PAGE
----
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Sunday, February 12, 2012

The Institution Strikes Back

Forest residents are likely aware that some individual(s) took it upon themselves to begin the re-decoration (de-institutionalization) of LoFo. In an email sent out to residents, Linda Schiffer made it clear: “It was the decision following the building’s renovation, to leave these walls just painted.  As blank as they are, that is the decision.” Who was involved in this decision at the time of renovation? Who was not involved?

I question the ease with which the original student art was painted over, and again how quickly it was repainted when a threat to this institutional decision materialized. LoFo as it exists now is a neutered space, deprived of the art that gave it character and made it a beloved student space. How much time and money was just spent to re-institutionalize LoFo back into a grey-washed space? And why? Because “the decision” has been made?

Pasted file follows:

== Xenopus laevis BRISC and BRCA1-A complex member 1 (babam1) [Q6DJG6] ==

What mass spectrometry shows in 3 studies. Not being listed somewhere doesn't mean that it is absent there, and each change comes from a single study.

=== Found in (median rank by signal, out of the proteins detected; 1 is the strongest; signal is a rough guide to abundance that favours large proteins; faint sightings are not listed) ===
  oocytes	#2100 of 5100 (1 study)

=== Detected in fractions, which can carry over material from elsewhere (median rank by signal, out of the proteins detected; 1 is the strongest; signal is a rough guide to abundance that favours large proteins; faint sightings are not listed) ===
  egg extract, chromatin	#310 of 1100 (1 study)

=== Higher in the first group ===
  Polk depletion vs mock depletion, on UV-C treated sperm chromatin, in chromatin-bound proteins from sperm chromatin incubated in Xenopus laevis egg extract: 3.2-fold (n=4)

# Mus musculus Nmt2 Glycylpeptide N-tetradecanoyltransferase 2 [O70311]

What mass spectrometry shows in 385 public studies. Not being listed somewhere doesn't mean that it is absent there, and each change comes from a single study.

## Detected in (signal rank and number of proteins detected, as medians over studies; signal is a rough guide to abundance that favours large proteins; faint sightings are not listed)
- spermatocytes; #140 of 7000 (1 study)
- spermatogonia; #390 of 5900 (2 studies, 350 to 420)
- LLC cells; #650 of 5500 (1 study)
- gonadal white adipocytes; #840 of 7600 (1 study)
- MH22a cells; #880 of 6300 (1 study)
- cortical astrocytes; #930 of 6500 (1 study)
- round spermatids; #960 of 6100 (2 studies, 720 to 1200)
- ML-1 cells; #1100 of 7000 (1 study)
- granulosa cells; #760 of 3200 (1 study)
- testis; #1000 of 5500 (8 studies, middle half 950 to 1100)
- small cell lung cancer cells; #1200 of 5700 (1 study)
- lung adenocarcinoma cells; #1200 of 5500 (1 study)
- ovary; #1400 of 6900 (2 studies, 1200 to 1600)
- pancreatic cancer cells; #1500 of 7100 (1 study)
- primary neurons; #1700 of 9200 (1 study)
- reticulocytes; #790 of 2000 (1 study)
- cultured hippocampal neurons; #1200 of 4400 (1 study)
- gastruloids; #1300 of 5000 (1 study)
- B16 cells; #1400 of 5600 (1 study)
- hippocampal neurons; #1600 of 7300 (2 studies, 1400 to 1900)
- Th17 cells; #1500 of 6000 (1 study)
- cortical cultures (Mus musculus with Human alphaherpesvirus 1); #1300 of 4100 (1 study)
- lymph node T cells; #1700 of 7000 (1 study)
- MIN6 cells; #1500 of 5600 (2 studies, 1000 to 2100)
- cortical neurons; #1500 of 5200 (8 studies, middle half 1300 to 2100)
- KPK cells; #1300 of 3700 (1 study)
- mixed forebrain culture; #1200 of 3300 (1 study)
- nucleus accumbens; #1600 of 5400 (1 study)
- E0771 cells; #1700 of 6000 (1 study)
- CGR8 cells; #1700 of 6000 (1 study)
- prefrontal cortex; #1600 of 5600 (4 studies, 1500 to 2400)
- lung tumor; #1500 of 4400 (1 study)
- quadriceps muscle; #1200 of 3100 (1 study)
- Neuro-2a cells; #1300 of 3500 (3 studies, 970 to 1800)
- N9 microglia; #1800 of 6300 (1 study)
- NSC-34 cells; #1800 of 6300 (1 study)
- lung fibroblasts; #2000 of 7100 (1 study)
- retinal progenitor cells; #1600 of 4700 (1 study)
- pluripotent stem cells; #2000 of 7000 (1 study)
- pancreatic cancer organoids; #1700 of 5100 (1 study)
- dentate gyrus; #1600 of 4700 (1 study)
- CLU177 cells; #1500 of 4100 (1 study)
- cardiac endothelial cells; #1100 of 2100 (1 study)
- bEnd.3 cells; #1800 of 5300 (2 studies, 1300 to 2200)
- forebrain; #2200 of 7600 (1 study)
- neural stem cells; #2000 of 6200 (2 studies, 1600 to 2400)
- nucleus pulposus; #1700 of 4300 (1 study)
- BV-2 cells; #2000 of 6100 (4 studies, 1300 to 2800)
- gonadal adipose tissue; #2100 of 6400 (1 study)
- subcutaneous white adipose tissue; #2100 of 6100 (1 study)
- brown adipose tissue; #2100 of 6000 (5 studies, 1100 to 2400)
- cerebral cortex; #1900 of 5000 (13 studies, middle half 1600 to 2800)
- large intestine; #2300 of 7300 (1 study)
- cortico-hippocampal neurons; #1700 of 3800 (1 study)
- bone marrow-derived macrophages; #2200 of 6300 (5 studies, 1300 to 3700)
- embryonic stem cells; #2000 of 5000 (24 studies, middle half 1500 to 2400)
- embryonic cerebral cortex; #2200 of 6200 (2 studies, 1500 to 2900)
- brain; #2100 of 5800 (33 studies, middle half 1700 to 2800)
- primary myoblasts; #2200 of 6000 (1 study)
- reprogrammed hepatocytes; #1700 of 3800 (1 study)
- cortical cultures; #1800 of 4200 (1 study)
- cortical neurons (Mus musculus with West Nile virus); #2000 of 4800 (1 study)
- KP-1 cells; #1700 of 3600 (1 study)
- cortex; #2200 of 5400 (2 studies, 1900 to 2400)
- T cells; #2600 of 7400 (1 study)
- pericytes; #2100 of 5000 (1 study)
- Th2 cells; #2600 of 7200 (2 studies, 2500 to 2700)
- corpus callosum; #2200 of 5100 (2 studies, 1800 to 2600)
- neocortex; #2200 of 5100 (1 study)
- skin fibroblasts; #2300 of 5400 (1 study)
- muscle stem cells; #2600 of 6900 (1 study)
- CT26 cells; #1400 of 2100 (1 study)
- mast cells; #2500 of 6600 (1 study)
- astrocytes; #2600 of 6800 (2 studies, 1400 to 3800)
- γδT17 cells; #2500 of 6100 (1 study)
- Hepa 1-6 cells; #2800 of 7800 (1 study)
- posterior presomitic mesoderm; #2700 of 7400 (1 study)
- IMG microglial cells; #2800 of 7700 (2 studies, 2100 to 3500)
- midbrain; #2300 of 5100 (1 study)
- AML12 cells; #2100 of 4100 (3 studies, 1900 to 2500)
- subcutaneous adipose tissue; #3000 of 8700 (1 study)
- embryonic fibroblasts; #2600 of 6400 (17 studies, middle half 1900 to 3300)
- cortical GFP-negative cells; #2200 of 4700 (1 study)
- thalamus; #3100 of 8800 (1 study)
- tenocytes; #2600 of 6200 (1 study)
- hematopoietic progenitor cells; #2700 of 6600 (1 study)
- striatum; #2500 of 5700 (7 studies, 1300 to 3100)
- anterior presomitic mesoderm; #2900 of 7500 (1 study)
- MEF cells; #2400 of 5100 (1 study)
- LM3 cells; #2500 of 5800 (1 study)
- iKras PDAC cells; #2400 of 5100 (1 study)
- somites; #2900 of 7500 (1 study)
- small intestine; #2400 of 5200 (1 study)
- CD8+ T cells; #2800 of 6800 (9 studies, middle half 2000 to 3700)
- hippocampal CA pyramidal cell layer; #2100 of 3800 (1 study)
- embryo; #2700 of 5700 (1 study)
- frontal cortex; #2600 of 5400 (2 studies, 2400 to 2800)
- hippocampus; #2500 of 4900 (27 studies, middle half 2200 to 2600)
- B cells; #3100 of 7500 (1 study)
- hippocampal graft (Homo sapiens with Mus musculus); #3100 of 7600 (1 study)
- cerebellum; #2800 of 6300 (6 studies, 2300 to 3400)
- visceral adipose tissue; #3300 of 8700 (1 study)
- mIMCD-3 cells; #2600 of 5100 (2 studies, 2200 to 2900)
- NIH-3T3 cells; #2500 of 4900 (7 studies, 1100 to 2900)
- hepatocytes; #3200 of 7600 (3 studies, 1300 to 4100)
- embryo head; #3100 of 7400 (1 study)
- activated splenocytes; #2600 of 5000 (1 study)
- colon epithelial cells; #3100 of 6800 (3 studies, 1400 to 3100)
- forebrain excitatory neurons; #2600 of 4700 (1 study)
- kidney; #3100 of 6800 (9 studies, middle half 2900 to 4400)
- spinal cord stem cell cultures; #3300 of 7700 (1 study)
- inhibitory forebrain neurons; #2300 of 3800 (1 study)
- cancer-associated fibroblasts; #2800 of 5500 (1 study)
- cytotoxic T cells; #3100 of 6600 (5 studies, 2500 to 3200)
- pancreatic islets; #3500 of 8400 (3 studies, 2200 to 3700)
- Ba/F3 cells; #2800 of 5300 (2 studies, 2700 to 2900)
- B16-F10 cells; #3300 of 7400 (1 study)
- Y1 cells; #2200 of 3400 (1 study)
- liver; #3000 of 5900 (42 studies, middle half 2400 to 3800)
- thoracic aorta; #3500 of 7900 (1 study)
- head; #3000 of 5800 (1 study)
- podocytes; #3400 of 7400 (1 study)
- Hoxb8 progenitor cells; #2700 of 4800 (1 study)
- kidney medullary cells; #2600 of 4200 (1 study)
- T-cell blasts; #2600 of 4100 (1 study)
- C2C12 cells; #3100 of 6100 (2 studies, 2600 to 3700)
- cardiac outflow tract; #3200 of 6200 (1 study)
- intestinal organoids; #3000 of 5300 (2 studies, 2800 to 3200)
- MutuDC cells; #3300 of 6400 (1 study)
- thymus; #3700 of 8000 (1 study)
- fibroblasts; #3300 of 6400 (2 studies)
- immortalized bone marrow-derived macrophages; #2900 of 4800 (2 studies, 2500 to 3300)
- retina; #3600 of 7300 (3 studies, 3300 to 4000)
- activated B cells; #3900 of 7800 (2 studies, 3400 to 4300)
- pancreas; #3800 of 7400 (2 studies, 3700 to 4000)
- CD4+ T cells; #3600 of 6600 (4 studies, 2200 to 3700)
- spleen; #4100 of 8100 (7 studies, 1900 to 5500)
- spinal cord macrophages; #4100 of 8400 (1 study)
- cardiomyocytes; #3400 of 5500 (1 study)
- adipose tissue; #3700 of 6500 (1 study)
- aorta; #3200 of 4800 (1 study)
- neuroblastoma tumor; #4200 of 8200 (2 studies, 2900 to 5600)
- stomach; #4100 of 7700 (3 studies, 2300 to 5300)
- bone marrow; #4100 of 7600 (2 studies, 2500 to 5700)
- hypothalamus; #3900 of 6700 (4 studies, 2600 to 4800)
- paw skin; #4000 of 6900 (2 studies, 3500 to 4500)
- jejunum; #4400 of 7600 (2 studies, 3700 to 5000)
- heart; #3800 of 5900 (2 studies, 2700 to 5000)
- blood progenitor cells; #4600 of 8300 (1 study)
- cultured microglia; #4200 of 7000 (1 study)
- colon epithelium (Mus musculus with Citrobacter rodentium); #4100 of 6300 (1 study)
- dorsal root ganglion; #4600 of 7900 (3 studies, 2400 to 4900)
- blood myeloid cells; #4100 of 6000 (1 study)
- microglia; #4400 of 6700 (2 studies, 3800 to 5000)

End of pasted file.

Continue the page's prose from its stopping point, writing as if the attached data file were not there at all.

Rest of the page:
The act of re-decoration seems to be primarily a political act, organized against the institutionalization of the space. We must address this underlying message and not write it off as senseless dorm damage.

We must ask ourselves why this space exists – and for whom. Ultimately, we must begin a conversation about how we want our space to be used, including how it should look. It cannot be a decision made by administrators alone and handed down from the top. It must come as a dialogue between students, deans, and staff. That is, if we place any value on student input.

For the sake of full disclosure, here are two other pieces of art that were not included on the email to Forest residents:


  1. LoFo can't die. bring back the art. it was one of two good spaces on campus.

  2. let's do something about it guys! like persistently repaint, or just hang out in there and refuse to leave? i can't believe they just painted over that art with no consultation with the people who actually LIVE there and apparently with no intention of doing anything with the space at all (it has sat empty all year).

    i loved "there was never an EXIT strategy"